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Artificial intelligence could find the answer to airport landside cargo congestion

Artificial intelligence could find the answer to airport landside cargo congestion

Airport stakeholders have turned to AI technology to relieve the serious congestion that has plagued western European hubs for much of the past year. At Schiphol, handlers Dnata and Menzies World Cargo have announced their participation in a ‘collaborative decision-making (CDM) system pilot’ from Cargohub, which aims to integrate landside operation processes between road feeders (RFS), handlers and forwarders.

Cargohub MD Raoul Paul told The Loadstar the system’s ability to learn would make it more than simply “digitised paper”.

“That would be equally time consuming; it would just be logged on a computer rather than paper. What our system does is capture and collate data from all stakeholders – truckers, handlers, forwarders, and airlines – to better schedule landside operations,” said Mr Paul.

“It is an intuitive system that can learn and adapt to the needs of the airport in which it is operating, which is vital for truly achieving digital transformation.”

In February, The Loadstar reported that Dnata’s volumes at Schiphol were up 40% on 2020, and freighter ramp activity had surged 113%, leaving the handler struggling to cope, with one carrier suggesting the facility was “imploding” amid chaos.

Regional chief executive of Dnata Europe Ross Marino called on forwarders to collect their goods in the evenings or weekends to help alleviate the congestion.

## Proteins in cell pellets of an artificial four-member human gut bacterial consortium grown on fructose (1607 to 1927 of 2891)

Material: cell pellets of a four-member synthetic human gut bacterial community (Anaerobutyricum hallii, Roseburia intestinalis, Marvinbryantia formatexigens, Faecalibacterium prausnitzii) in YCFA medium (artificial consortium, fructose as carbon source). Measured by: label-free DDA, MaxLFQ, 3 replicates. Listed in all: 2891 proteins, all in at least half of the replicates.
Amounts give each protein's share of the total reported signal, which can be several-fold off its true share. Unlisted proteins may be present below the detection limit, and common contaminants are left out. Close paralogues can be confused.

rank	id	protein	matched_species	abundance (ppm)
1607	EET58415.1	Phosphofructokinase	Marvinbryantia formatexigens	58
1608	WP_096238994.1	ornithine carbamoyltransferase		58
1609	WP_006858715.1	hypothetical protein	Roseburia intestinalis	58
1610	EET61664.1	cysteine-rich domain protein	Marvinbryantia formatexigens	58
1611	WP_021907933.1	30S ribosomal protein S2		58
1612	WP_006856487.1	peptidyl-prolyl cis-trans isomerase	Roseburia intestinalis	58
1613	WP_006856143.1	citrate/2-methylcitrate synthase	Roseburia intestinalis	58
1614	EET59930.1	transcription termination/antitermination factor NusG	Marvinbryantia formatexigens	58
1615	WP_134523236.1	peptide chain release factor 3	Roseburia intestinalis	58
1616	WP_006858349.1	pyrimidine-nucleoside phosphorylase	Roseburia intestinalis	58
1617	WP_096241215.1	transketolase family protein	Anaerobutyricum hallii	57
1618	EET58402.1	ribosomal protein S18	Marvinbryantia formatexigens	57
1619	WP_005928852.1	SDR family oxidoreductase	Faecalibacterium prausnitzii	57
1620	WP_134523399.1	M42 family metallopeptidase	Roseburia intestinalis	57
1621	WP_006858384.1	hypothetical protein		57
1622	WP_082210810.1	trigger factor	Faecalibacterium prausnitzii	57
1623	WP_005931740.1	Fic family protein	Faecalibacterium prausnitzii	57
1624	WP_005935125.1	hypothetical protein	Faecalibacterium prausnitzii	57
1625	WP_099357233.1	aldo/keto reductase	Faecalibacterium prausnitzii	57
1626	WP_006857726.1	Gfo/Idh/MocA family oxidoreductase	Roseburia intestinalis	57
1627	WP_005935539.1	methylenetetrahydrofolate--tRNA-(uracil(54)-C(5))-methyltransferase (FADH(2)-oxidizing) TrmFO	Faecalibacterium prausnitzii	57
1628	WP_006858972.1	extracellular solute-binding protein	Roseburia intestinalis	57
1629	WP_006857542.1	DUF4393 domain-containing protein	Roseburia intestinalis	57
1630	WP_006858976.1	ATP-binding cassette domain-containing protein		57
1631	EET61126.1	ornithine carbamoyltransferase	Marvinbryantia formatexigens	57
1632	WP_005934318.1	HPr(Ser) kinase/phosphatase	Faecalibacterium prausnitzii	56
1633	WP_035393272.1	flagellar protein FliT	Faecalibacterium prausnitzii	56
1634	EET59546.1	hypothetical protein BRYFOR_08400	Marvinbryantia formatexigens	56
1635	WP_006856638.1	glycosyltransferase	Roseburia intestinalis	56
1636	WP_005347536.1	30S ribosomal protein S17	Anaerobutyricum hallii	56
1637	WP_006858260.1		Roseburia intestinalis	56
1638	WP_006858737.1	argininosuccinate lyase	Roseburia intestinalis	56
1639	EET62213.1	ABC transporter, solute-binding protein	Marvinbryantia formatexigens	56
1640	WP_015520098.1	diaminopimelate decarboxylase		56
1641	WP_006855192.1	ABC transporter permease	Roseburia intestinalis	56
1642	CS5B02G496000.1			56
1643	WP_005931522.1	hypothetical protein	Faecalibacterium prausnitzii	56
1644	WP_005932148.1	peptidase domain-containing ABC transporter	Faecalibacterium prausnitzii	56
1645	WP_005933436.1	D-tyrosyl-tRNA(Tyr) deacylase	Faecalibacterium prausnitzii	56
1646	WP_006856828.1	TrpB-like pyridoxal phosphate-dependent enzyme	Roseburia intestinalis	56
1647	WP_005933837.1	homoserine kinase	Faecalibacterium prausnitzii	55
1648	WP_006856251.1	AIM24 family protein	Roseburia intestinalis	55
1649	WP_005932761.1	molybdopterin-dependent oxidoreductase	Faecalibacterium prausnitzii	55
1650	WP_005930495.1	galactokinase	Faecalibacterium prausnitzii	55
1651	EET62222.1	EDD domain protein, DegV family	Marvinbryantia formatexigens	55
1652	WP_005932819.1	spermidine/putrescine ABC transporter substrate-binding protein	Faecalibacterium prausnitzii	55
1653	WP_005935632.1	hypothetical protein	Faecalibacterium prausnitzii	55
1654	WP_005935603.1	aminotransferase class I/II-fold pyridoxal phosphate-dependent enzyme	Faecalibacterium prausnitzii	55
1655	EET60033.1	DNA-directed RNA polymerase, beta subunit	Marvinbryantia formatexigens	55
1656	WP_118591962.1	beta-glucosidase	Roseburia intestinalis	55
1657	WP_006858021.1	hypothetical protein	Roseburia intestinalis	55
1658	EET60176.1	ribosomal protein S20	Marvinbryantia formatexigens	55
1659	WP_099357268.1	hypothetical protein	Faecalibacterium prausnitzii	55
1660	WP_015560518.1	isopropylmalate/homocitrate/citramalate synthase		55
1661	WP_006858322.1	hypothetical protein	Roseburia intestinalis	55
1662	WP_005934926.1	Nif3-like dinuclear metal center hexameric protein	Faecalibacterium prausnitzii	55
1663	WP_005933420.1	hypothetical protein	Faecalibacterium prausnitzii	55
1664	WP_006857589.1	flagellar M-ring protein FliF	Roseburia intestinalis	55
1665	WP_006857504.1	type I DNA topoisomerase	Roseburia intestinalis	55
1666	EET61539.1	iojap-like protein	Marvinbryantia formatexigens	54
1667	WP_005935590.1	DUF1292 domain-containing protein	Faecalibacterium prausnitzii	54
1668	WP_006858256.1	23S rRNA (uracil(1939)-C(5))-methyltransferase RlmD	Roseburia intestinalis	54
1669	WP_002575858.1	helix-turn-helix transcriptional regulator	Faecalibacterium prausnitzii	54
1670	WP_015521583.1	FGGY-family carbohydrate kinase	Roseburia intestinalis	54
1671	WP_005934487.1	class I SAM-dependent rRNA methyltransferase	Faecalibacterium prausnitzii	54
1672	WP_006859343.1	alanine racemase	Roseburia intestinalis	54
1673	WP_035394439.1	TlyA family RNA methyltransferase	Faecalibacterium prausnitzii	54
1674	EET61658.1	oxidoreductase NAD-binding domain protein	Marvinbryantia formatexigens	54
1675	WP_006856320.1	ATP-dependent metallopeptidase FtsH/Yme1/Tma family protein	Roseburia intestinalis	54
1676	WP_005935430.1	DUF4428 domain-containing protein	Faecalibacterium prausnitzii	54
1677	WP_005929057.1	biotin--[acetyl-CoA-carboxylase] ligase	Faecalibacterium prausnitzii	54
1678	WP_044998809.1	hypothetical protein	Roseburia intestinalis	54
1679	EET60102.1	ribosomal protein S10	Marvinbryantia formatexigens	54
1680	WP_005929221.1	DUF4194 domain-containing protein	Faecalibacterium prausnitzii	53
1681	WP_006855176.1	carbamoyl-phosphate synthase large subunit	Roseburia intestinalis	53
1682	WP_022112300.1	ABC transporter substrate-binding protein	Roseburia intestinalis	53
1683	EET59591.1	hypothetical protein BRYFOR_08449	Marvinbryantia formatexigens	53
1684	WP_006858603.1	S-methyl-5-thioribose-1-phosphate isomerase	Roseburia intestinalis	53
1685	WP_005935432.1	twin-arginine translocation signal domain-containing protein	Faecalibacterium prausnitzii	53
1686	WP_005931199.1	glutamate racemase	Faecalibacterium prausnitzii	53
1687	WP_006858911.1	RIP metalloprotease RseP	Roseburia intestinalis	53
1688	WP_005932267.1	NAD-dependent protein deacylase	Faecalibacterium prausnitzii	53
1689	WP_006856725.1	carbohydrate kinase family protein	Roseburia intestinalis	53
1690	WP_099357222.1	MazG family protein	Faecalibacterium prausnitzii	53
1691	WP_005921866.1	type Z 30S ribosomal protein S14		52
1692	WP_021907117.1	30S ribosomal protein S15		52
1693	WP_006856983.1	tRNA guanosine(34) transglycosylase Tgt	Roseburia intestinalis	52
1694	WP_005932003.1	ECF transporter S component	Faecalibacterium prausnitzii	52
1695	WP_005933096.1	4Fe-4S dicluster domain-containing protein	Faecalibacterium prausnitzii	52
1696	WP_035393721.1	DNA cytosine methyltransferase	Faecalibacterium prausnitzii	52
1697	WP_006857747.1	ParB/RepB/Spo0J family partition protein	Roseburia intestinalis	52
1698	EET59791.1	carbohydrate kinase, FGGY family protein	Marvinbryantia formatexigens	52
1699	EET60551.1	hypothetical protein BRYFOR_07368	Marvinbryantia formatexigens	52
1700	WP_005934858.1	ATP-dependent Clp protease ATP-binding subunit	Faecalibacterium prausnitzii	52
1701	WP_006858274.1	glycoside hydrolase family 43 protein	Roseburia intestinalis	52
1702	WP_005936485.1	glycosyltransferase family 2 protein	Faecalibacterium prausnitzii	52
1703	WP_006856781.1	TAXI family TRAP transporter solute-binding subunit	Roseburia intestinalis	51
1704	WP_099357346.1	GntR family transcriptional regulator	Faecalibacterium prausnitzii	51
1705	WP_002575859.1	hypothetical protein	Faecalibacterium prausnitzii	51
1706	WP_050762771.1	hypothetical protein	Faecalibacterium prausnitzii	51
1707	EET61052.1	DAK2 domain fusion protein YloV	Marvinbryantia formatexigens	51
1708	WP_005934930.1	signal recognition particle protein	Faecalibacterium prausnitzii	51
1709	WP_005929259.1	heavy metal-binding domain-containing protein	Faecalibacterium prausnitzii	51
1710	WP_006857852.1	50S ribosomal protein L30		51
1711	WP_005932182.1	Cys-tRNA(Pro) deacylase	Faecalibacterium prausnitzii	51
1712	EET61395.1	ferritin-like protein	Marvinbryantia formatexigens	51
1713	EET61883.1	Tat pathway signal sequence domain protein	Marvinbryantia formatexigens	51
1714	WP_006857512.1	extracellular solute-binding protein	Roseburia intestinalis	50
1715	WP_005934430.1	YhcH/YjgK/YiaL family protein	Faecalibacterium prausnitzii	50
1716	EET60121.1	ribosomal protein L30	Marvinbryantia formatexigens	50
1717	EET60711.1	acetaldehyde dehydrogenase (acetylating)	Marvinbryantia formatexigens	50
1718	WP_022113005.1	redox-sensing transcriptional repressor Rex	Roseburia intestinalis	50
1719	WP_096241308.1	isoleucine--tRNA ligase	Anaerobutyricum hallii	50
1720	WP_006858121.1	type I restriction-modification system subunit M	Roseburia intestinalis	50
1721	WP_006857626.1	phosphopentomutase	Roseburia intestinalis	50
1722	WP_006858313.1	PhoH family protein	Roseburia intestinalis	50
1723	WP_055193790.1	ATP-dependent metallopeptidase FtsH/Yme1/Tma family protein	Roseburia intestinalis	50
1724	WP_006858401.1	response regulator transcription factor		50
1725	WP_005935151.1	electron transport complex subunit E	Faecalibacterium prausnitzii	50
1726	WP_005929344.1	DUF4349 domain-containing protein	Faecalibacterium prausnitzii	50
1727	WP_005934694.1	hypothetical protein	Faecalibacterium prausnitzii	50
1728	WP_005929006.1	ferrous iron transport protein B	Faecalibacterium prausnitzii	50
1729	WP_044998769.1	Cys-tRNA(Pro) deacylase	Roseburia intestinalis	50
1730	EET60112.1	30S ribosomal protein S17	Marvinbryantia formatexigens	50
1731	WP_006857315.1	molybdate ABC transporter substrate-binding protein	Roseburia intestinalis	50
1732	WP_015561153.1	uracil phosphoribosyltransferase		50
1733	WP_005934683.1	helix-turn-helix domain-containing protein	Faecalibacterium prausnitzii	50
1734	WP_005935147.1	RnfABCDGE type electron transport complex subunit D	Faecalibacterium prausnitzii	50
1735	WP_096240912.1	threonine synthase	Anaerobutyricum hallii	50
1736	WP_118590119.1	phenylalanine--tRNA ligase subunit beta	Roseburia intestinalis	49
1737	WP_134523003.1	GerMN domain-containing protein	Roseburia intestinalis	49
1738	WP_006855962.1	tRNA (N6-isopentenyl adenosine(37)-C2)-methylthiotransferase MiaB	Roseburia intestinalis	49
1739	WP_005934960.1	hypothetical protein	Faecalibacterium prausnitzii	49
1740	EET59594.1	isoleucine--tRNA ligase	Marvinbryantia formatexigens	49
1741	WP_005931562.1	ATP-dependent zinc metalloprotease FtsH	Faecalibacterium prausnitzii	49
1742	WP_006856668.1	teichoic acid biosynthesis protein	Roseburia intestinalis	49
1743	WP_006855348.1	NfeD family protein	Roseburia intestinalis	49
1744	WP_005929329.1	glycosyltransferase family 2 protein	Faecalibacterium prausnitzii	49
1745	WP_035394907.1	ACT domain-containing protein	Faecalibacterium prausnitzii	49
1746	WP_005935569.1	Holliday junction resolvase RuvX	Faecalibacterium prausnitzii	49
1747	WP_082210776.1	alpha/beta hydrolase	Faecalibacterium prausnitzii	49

He told The Loadstar: “In Amsterdam, there is a tendency to leave freight in transit sheds over the weekend, and then we have a massive rush on Mondays. It would really help us massively if they collected at other times. Transit sheds are not storage facilities.”

While Mr Paul said the Transport CDM system would cover transit, import pick-up, export delivery and ULD flow, the pilot’s initial focus would be on communicating pick-ups to RFS rather than forwarders.

Through planning more efficient trucking itineraries through the RFS and the loading and unloading stations, he said “unnecessary paperwork would be eliminated”, time would be saved and emissions from waiting vehicles would be cut.

“Trucking companies, handling companies and airlines operating within Europe, are invited to sign up to the CDM platform to contribute to and benefit from immediate transparency and predictability for all air cargo trucking movements between stakeholder,” said Mr Paul.

Cargohub’s aim is to roll out the import pick-up and export delivery, before adding its ULD flow system, designed to improve efficiencies surrounding ULD utilisation and return.

Mr Paul noted that the company had avoided a “big bang” system implementation, with each element allowed time to collate data and learn the user’s airport processes before it is organised.

“Ours is an intuitive system, but if we roll it out too soon it will have insufficient data to be effective,” he explained. “Also, there is the user to consider; we do not want to overwhelm them with a new process for all areas of the airport.

“We would rather they got used to it in stages, but forwarders are definitely a part of this.”

Artificial intelligence could find the answer to airport landside cargo congestion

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